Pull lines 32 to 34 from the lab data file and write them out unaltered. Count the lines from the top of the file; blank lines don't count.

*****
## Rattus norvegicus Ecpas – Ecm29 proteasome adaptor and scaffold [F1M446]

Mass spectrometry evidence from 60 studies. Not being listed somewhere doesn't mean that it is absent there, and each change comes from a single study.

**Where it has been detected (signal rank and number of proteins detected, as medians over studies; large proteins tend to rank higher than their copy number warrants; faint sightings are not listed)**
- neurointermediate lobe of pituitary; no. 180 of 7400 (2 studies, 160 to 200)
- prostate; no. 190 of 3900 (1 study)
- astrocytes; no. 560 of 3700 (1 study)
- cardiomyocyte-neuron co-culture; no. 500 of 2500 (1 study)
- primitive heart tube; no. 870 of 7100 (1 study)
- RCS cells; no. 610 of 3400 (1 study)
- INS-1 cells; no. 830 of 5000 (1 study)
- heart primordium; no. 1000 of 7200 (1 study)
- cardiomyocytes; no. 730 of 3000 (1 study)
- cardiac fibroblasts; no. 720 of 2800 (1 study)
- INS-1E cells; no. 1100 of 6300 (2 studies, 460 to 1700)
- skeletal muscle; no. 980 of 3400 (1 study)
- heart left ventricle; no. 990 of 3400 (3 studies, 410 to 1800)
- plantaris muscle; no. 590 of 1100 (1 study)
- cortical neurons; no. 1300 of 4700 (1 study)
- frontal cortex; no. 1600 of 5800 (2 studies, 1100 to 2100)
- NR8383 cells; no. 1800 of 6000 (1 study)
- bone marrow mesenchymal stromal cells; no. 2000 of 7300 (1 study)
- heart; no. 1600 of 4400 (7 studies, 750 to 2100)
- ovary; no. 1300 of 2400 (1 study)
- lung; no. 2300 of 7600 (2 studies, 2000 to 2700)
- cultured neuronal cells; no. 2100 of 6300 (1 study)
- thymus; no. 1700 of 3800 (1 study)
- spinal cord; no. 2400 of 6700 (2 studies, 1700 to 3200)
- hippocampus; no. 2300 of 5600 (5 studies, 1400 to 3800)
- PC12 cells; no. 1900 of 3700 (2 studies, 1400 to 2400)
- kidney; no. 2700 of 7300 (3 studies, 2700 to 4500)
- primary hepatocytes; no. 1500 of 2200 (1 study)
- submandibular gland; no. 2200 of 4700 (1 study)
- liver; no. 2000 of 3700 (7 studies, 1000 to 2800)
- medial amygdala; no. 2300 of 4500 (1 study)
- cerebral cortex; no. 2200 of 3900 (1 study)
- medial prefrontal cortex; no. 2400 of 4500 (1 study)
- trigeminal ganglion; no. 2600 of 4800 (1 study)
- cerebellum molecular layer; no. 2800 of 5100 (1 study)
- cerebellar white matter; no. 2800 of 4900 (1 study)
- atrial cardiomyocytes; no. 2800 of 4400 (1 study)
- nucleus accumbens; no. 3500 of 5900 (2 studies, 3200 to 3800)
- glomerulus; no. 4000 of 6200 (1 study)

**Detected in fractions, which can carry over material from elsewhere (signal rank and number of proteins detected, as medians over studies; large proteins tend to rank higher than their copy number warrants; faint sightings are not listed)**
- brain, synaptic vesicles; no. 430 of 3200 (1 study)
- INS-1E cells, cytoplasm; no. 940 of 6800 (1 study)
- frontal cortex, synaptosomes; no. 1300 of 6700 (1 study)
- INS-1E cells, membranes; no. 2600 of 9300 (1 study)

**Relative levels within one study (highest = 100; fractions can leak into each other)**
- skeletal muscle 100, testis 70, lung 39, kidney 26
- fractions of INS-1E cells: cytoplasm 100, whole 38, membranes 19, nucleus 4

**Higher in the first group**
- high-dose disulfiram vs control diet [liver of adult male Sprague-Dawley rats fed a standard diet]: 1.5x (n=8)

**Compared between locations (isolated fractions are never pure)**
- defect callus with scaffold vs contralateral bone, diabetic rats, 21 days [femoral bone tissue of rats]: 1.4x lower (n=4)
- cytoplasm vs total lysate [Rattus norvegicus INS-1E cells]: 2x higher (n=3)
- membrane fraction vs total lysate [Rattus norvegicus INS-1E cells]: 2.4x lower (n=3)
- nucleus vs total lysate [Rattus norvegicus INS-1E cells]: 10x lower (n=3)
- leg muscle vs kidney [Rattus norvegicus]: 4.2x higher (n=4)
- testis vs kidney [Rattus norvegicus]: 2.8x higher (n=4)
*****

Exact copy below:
- submandibular gland; no. 2200 of 4700 (1 study)
- liver; no. 2000 of 3700 (7 studies, 1000 to 2800)
- medial amygdala; no. 2300 of 4500 (1 study)